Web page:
War of words: changing society through language

War of words: changing society through language

Audrey English

Catholics, wake up! Our cultural heritage has been sabotaged and a secular, atheistic counter-culture substituted in its place.

This erosion has gradually occurred through the use of language. Slowly, seemingly unconsciously, the definition of words is altered and the meaning of words changes; new words come to replace the old ones, new expressions take over and we adopt a new way of talking.

When communism was at its peak, Cardinal Minszenty warned us: "If you speak their language, you will think their thoughts."

Like the Reformation which effected a radical change to the doctrines of the Faith, we are experiencing a reformation of language which effectively alters our way of thinking.

The deceptively positive language used by the anti-life lobby is meant not only to diminish the impact, to lessen the seriousness of its agenda; it is intended to make this act appear to be a "right" or "an act of compassion".

Words such as "pro-choice", "death with dignity", "assisted death" hide the truth.

Ugly reality

The reality of killing a human being needs to be acknowledged.

We must avoid substituting vague, general terms for the precise ones which clearly spell out the truth. When it comes to value words which have a moral impact, this becomes a dangerous practice. George Orwell told us in 1984: "You destroy a word and you destroy the concept which goes with it."

Even good Catholic people adopt this type of Newspeak, thinking this is the correct way of talking. Saying "partner", when we mean "husband", "wife" or "spouse", devalues marriage. In place of an exclusive relationship which implies permanence and fidelity, the situation is reduced to an arrangement which suits any kind of relationship.

The expression "same sex marriage" is a contradiction. Sexual activity between a same-sex couple is not an act of genuine love, just as it is not genuine love for a heterosexual couple to commit their body without entrusting themselves to each other in marriage.

"Family" is often redefined as "a group of people living together". Yet same- sex couples clamour to become "mothers", "fathers", "a family".

If we can redefine a term and change its meaning, why not call stealing "a matter of justice or reparation" or anything we choose it to be.

Changing the unchangeable, making the unnatural become natural, comes as the result of a subtle, clever campaign of indoctrination.

In Lewis Carroll's Through the Looking Glass, Humpty Dumpty tells Alice: "When I use a word, it means just what I choose it to mean – neither more nor less."

"The question is," said Alice, "whether you can make words mean so many different things."

"The question is," said Humpty Dumpty, "which is to be master – that's all."

Political correctness becomes the master, just like Humpty Dumpty. Loud cries of "discrimination" accompany us if we express our thoughts. We are told that no-one thinks like this nowadays. Except of course for the silent majority.

The manipulation of terms succeeds in altering our minds so that traditional Judeo-Christian values are replaced by a no-value system.

A no-value system becomes a culture in which there is no right or wrong based on the truth of human nature. Everything is considered to be relative, dependent on each one's personal judgment.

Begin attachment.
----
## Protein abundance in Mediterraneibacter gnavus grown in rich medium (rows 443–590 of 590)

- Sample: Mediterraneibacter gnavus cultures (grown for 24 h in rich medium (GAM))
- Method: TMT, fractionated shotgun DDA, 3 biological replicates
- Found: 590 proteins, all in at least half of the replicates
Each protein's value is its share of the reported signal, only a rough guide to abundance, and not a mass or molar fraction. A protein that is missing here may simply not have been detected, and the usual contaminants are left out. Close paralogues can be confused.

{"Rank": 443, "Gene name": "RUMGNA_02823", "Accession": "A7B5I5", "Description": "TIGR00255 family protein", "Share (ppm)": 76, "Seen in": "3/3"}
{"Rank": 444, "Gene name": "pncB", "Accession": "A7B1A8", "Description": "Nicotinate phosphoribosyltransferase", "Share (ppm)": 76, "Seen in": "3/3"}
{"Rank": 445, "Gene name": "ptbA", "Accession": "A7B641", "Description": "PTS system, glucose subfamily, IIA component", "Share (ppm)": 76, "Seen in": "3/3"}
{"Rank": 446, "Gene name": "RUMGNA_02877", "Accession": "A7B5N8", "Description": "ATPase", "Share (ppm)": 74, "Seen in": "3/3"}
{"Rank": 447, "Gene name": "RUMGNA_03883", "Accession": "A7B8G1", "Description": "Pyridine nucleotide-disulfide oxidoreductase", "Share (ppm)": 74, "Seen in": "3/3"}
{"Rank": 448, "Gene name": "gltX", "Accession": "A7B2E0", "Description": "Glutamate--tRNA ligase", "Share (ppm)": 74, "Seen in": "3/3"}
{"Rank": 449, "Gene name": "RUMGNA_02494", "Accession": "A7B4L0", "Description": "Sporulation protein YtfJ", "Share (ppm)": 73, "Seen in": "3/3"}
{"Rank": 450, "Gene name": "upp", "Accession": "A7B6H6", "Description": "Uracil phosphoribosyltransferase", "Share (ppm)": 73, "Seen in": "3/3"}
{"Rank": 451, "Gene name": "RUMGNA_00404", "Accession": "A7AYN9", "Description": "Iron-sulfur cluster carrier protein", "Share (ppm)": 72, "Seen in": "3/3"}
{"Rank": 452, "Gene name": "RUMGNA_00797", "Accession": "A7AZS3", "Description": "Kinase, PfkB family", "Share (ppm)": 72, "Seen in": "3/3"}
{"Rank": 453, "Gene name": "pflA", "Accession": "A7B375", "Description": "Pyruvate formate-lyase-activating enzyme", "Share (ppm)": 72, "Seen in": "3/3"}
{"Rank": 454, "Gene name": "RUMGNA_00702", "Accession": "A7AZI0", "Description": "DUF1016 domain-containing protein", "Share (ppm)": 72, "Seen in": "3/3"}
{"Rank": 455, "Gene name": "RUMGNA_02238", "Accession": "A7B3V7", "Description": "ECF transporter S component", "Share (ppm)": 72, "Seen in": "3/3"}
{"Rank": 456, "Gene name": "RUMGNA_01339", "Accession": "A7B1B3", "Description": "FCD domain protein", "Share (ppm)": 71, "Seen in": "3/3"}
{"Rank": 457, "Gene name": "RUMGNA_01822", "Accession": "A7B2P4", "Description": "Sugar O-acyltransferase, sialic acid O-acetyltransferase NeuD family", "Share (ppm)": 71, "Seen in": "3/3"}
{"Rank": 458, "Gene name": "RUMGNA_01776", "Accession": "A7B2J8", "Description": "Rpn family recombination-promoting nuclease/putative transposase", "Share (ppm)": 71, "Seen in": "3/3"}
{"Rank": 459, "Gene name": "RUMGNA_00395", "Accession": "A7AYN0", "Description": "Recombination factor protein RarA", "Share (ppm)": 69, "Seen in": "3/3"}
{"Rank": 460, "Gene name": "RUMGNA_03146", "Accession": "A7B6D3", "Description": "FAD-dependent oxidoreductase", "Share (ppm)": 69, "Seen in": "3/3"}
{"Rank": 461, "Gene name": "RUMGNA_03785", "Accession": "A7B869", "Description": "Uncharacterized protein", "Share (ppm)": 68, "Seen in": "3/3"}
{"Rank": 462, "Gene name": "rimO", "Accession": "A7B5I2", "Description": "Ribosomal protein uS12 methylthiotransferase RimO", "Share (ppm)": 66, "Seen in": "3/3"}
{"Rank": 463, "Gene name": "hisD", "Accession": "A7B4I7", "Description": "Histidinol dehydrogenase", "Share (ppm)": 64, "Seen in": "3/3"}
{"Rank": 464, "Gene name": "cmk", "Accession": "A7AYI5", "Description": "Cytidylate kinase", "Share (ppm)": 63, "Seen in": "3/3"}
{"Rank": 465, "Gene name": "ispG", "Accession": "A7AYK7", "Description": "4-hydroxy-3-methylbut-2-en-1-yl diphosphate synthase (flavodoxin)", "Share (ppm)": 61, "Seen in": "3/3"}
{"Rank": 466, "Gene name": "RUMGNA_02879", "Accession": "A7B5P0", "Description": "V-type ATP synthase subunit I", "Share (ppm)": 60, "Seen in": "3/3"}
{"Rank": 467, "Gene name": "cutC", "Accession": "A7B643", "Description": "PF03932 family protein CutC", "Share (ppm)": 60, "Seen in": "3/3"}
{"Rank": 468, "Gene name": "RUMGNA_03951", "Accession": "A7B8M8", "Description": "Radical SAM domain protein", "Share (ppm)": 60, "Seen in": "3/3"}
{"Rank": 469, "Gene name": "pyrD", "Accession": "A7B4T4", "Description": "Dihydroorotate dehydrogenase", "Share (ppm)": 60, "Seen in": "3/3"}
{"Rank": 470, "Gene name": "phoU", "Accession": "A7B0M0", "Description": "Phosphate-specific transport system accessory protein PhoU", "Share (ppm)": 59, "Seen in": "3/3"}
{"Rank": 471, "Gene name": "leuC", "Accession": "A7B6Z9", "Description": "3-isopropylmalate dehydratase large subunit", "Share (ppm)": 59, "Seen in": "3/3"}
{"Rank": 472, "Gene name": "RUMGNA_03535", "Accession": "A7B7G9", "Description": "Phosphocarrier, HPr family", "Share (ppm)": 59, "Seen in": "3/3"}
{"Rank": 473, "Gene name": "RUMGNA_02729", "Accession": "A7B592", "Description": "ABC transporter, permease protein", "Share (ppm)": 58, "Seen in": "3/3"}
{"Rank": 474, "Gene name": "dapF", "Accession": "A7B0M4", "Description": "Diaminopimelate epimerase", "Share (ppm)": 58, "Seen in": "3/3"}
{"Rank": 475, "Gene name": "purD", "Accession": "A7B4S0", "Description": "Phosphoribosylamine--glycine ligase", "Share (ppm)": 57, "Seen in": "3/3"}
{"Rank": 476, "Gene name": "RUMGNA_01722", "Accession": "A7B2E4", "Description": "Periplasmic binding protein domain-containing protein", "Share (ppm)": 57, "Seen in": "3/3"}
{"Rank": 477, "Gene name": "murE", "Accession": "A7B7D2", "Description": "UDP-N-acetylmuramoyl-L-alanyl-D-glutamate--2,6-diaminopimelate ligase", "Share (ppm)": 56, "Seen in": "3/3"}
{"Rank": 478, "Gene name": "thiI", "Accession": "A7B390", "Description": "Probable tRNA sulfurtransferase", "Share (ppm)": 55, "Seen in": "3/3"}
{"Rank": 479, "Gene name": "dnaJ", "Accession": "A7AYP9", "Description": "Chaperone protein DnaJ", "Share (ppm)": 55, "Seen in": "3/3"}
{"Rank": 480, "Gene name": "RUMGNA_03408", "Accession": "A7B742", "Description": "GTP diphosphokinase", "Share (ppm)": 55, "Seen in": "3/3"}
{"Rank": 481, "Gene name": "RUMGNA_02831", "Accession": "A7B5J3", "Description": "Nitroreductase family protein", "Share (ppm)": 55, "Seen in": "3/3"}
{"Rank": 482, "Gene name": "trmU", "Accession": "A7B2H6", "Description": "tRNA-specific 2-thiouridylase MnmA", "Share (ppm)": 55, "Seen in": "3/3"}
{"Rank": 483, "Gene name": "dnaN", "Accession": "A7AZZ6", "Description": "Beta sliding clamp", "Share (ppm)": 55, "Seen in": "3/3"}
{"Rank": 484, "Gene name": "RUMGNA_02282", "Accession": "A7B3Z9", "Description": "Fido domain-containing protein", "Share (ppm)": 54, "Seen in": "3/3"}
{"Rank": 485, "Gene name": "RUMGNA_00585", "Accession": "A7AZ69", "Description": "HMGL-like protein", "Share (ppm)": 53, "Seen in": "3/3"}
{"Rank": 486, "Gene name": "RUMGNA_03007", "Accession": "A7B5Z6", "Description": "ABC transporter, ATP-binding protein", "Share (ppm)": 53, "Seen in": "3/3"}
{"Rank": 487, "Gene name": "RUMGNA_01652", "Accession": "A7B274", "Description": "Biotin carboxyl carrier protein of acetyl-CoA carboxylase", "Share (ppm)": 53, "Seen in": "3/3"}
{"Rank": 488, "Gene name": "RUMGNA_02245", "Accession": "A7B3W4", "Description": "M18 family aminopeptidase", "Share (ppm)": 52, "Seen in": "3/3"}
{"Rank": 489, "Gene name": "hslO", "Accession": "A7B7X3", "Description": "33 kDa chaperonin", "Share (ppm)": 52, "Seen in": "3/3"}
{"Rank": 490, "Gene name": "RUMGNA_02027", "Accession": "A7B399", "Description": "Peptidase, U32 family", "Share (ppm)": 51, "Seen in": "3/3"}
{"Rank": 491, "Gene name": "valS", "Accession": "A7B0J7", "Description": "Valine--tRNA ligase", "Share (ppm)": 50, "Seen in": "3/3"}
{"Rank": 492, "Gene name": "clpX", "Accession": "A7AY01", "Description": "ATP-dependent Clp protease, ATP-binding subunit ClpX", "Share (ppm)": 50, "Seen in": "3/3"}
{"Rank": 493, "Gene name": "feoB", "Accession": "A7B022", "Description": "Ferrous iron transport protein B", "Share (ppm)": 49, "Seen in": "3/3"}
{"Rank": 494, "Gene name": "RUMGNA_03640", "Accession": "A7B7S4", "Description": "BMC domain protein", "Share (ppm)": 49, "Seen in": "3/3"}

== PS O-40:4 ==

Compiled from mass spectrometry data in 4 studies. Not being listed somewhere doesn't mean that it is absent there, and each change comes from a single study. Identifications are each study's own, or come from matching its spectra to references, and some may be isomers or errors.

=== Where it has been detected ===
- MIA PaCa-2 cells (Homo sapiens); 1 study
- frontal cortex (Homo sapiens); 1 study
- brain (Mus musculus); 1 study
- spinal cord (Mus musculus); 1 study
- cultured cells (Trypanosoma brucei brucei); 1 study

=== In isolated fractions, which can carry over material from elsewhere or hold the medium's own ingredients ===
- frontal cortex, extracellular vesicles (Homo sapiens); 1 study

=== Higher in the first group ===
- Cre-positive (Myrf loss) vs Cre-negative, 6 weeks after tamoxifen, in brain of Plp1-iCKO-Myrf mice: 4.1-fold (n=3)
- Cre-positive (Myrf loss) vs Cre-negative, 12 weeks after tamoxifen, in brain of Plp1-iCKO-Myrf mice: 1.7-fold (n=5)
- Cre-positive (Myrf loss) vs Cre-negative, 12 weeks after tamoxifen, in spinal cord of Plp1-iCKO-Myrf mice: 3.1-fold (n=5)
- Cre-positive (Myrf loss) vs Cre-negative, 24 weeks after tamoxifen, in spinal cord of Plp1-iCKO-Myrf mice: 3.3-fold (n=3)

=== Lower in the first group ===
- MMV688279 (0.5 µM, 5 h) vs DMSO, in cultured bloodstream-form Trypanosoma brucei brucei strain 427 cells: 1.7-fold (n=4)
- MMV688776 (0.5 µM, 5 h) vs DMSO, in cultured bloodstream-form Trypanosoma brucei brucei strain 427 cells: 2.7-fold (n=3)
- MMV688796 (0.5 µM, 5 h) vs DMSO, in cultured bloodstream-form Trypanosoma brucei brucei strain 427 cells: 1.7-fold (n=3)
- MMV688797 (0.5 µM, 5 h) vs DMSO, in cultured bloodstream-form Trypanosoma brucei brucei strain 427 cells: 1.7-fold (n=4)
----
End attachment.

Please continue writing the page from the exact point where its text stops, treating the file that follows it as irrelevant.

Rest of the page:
Catholic people often accept the destruction of our culture and through ignorance adopt current attitudes and values.

Many Catholics' grandparents are proud to tell about their grandchild, conceived by IVF. Many Catholics are happy to tell you that their divorced child is now happy with a new partner.

Our perception of the truth, our freedom to express this truth are stifled by the fear of being considered "judgmental" or old-fashioned.

To make decisions, we use our judgment. We constantly make choices in everyday life: whether to do one thing or another, whether to buy one brand or another. In the moral sphere, we must also use our judgment.

We have to discriminate between good and evil, between right and wrong behaviour, between what is in accordance with our human nature and what is unfitting.

We have a right to voice our opinion about moral issues just as we give our opinions about other matters. The more we are silenced by fear of being thought out of tune with current political correctness, the more we are going to passively accept a culture totally in opposition to our Catholic beliefs.

It is better to light a candle than to curse the darkness. There is no point in deploring what is happening in our society without doing something about it. Indeed we have an obligation to state what we know is the truth.

It is time for the silent majority to become just as vocal as those with opposing views. It is time for us to evangelise and restore our Christian culture. We can start with family, friends, at work, with those we meet daily.

Over a friendly chat, it is possible and indeed necessary to disagree with wrong ideas expressed about moral values or at least to offer an alternative based on the teaching of the Church.

We need to be compassionate and sensitive as these issues touch the very heart. It is also necessary for us to be well-informed about what we believe and why we believe this, otherwise we shall not be able to explain or defend the teachings of the Church.

Let us make a concerted effort to try this approach and not lose any opportunity which comes our way.

The grace of the Sacrament of Confirmation which we received as children will help us now as adults in our daily encounters.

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